WATCH: Why MPs want minister Namuganza censured

Ms Persis Namuganza, the State Minister for Housing. PHOTO/FILE

What you need to know:

  • Legislators accuse the minister of undermining the operations of Parliament using social media and other channels.

Parliament’s Committee on Rules, Privileges, and Discipline has recommended censure of Ms Persis Namuganza, the State Minister for Housing, who is also the Bukono County MP.
The recommendation is part of a report that was read to the House on Wednesday by the committee’s deputy chairperson, Mr Charles Onen (Gulu East).

The report focused on the inquiry into allegations of misconduct and misbehaviour made against Ms Namuganza.
“The committee having found that the conduct of Ms Namuganza is not befitting of a Member of Parliament and a minister and being cognizant of the fact that Parliament approved her appointment as a minister, recommends that the House invokes Article 118 (1) (b) of the Constitution and Rule 106 of the Rules of Procedure to censure her,” Mr Onen said.

Article 118 (1) (b) of the Constitution states that Parliament may, by resolution supported by more than half of all MPs, pass a vote of censure against a minister on [given] grounds, including abuse of office or willful violation of the oath or allegiance or oath of office.
Similarly, Rule 106 of the Rules of Procedure notes that the House may pass a resolution for the removal of the President from office, or pass a vote of no confidence in the Speaker or the Deputy, or pass a vote of censure against a minister as prescribed by the Constitution or for the removal of a commissioner.

The investigation was conducted after a section of legislators in July accused her on the floor of Parliament of going to social media and other channels to undermine the operations of Parliament and questioning the powers and integrity of the House’s Adhoc Committee which faulted her for unlawfully manipulating the allocation of plots on the Nakawa-Naguru land.
The Deputy Speaker, Mr Thomas Tayebwa, who was presiding over the House that day referred the matter to the Rules Committee so that the state minister could be heard before a final decision was made.

As the probe kicked off, Ms Namuganza stated that she would not respond to claims she was not aware of since she had not been supplied with the evidence.
The minister added that since she had gone to court to challenge the committee’s hearing, the proceedings should not proceed.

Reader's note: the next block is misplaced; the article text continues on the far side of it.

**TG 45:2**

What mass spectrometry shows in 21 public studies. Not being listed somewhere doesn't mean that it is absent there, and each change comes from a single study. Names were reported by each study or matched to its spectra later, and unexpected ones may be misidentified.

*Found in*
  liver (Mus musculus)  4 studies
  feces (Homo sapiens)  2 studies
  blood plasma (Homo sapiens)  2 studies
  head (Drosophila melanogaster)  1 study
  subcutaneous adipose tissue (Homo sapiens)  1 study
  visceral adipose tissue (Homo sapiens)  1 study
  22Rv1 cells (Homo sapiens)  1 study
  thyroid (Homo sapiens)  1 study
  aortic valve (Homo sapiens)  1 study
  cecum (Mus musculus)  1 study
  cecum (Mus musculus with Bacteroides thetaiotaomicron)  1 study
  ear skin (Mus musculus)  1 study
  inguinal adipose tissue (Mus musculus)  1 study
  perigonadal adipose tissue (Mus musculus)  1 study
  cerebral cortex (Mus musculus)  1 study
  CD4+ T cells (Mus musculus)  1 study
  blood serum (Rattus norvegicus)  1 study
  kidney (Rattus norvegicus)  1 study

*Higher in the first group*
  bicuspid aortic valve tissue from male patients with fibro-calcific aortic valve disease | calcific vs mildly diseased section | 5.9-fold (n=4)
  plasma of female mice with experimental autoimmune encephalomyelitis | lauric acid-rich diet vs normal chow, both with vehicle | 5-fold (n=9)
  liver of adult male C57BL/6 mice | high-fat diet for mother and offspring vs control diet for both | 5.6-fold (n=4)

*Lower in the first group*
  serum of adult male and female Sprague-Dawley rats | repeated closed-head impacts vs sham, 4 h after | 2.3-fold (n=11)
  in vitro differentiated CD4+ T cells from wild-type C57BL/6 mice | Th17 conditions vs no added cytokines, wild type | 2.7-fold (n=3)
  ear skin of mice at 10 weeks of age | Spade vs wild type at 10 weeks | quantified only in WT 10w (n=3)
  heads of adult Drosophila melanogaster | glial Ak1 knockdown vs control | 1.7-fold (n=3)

Ms Namuganza argued that when a case is under sub judice (judicial consideration), the decorum stated it should not be discussed outside court.
Ms Namuganza’s fate is yet to be decided depending on whether the House will adopt the report or not.

Matter adjourned
A debate was not possible on Wednesday over the matter after Mr Tayebwa said it was only fair that they wait for their other colleagues to return from the East African Community Inter-Parliamentary games in Juba, South Sudan.
He promised to make a communication to the House next week to announce the date to conduct the debate.
Efforts to reach Ms Namuganza for a comment on the committee’s report were futile as she had not yet responded to our repeated calls by press time.
However, Mr Wilber Kayiwa, a lawyer attached to Crimson Associated Advocates, which has been representing her on the matter, told Daily Monitor yesterday their client will be able to give a definitive answer once the report has been debated and a final decision has been made by the House.


Several witnesses interfaced with the committee on the matter, including  Mr Solomon Silwany (Bukooli County Central) who provided printouts of the messages allegedly posted by Ms Namuganza on the Parliament’s official WhatsApp group. “And these so-called Ad-hoc Committees all the time?? We have substantive Committees of Parliament, they should be the ones to handle matters that follow under their responsibilities, why Adhoc? As if they are hired to embarrass! Anyway, the matter is in Court for Judicial interpretation,” she allegedly wrote.

Mr Maurice Kibalya (Bugabula County South) tabled evidence of an article from Daily Monitor with the headline, “Parliament has no powers to suspend me - Namuganza” Based on the evidence, the committee was mostly convinced that Ms Namuganza made the WhatsApp defamatory statements, a behaviour that amounted to gross misconduct and undermining the integrity of Parliament, “and is not befitting of a Member of Parliament, more so a minister,” the report stated.